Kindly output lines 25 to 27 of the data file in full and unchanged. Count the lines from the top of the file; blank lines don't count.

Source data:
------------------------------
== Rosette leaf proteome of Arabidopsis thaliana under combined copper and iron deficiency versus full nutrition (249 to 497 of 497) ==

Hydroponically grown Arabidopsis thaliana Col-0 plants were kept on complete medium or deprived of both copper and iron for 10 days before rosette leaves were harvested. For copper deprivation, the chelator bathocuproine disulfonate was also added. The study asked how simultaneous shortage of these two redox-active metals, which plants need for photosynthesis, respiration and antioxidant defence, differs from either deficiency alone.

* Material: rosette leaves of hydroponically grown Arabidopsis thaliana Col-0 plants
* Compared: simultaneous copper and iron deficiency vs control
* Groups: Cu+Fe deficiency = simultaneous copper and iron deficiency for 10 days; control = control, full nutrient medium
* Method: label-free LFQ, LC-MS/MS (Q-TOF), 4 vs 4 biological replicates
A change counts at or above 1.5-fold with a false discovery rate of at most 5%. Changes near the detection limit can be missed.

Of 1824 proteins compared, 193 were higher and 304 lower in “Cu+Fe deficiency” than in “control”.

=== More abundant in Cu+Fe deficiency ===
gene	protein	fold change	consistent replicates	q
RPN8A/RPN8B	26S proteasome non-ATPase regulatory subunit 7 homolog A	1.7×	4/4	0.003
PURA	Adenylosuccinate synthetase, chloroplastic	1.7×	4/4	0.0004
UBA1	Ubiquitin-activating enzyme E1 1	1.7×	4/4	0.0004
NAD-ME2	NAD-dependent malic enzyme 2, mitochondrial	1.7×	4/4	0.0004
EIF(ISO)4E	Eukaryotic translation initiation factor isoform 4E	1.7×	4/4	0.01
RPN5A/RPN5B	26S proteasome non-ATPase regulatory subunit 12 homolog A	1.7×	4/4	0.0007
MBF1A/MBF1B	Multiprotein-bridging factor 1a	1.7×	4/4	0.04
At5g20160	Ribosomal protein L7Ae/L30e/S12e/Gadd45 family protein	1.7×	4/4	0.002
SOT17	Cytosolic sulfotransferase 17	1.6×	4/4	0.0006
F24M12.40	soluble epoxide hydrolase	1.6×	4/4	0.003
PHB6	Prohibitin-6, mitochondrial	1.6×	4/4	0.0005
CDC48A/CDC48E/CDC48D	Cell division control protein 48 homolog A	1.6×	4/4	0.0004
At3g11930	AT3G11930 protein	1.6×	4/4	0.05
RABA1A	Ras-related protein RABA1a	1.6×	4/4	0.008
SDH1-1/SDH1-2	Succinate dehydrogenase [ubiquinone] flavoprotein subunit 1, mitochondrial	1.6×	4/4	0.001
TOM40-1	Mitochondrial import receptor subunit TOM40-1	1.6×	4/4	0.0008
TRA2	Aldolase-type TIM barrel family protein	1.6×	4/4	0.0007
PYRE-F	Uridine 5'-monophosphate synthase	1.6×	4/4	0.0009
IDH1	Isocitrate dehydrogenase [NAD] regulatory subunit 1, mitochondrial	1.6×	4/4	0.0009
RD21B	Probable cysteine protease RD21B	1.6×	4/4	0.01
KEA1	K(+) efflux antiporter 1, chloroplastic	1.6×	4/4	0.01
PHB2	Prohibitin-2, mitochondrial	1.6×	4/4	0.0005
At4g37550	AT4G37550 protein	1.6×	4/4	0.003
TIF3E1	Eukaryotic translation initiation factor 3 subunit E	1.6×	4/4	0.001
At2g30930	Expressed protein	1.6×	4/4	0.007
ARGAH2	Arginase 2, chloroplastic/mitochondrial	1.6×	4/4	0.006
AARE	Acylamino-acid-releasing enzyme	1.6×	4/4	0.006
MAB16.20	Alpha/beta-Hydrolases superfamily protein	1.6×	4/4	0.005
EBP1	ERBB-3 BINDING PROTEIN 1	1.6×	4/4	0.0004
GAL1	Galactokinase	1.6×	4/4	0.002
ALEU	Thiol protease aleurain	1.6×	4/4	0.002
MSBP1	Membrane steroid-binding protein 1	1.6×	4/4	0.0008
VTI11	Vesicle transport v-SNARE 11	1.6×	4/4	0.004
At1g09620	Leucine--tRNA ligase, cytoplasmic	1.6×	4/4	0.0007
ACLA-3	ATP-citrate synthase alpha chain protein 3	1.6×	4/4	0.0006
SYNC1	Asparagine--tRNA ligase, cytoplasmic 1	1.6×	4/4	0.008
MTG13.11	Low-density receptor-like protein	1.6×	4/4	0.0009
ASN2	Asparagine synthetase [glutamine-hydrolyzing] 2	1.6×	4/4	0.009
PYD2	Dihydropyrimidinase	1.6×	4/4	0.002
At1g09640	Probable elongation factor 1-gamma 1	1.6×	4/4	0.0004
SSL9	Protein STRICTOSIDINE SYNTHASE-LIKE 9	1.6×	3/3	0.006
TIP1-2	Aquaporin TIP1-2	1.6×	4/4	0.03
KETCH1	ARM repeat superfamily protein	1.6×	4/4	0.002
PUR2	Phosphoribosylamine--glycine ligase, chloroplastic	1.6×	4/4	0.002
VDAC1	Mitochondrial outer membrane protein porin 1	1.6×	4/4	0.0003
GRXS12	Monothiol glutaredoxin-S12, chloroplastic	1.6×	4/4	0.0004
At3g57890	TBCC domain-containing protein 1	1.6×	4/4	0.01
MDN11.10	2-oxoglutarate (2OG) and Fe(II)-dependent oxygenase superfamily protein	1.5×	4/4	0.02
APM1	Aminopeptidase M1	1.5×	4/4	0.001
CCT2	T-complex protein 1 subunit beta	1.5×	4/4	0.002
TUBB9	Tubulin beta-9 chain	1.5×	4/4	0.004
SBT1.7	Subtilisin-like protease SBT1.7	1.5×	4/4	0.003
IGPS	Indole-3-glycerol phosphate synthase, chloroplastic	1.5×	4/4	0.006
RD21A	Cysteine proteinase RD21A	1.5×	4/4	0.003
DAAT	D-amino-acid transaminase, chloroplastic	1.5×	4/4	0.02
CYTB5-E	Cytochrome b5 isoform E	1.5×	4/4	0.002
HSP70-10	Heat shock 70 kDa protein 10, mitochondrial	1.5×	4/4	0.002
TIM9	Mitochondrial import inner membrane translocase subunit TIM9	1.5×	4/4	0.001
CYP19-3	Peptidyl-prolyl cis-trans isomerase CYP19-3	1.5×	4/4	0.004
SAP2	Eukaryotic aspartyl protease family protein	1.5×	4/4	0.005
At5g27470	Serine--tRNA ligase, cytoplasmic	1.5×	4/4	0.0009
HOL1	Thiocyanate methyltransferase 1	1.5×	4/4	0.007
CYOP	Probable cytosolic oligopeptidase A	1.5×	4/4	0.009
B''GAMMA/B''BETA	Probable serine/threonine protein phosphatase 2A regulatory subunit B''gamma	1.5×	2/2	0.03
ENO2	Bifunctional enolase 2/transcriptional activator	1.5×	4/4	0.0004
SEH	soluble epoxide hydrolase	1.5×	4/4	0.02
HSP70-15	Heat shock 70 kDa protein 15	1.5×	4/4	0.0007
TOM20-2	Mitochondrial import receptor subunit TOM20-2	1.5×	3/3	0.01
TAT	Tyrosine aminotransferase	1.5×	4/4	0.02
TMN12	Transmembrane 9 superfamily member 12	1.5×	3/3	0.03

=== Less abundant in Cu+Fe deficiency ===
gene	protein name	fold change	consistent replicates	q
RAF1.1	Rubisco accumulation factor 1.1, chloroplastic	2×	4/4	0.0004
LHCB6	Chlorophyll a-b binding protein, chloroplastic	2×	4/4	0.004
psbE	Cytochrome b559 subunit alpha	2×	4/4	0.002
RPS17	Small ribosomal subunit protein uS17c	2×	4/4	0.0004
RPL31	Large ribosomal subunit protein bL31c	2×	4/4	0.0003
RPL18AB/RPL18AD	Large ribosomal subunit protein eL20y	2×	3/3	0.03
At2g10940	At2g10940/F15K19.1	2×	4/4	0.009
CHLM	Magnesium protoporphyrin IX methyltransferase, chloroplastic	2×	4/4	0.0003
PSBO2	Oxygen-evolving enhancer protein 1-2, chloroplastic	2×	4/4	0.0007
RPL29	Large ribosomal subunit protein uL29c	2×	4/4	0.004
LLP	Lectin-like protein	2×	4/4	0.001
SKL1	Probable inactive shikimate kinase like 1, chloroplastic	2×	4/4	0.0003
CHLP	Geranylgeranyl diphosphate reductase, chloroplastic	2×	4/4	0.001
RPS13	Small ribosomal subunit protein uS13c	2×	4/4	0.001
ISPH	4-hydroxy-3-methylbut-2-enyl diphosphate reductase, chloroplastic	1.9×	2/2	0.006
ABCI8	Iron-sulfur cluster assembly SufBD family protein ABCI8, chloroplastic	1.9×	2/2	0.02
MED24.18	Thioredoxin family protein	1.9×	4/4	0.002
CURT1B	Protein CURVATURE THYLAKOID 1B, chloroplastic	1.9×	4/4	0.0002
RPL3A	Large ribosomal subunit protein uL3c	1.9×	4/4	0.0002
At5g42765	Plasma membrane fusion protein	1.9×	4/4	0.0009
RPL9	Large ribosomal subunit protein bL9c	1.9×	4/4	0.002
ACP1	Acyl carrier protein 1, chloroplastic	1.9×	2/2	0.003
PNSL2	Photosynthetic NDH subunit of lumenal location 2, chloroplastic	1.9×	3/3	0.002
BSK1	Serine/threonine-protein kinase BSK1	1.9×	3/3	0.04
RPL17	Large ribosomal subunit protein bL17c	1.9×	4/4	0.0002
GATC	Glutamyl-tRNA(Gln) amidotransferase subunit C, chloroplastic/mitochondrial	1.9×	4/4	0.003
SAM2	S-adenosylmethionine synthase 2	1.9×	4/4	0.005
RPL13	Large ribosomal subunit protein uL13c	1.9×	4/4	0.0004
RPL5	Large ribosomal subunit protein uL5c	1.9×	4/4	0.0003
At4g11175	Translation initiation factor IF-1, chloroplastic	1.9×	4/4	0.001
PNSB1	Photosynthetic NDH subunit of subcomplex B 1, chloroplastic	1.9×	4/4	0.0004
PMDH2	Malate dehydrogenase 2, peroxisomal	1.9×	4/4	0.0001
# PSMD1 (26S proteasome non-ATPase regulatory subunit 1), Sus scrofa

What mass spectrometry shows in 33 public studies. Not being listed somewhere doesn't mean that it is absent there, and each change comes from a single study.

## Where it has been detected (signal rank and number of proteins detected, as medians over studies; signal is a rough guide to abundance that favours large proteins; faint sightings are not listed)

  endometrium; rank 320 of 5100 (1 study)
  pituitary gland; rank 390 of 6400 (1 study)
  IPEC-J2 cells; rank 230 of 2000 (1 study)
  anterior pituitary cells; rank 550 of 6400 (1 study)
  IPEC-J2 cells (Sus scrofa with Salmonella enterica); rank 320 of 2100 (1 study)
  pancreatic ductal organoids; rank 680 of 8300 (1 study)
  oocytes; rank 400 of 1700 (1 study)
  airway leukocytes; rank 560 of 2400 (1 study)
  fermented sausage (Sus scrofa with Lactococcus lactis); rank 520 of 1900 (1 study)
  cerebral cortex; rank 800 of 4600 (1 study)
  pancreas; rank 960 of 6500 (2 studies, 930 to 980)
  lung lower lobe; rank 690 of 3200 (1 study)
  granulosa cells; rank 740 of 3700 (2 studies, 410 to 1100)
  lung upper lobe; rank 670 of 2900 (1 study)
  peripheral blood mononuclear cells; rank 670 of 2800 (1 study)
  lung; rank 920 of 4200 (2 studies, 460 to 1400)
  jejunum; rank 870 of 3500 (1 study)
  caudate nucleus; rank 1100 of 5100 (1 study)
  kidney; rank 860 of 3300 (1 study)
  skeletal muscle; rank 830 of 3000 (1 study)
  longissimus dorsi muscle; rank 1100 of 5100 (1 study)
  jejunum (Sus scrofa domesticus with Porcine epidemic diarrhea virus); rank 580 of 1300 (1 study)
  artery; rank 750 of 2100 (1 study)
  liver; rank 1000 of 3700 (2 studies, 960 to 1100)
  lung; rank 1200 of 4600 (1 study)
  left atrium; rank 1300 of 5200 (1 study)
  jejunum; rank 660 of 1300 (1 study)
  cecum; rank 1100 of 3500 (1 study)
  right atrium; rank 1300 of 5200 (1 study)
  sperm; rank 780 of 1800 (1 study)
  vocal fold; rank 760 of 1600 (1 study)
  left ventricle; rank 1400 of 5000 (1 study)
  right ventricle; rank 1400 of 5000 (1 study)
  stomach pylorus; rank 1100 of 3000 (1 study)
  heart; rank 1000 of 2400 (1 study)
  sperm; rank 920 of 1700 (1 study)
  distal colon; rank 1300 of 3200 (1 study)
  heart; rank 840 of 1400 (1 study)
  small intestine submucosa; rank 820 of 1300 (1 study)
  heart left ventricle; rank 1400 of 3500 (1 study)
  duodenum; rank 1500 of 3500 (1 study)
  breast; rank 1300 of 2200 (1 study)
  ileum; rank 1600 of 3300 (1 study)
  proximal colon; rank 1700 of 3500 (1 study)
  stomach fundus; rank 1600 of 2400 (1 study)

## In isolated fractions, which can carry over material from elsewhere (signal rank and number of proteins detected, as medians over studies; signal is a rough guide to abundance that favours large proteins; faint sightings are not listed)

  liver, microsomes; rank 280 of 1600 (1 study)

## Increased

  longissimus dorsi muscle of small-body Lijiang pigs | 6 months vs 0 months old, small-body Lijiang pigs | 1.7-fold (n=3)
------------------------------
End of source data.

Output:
SDH1-1/SDH1-2	Succinate dehydrogenase [ubiquinone] flavoprotein subunit 1, mitochondrial	1.6×	4/4	0.001
TOM40-1	Mitochondrial import receptor subunit TOM40-1	1.6×	4/4	0.0008
TRA2	Aldolase-type TIM barrel family protein	1.6×	4/4	0.0007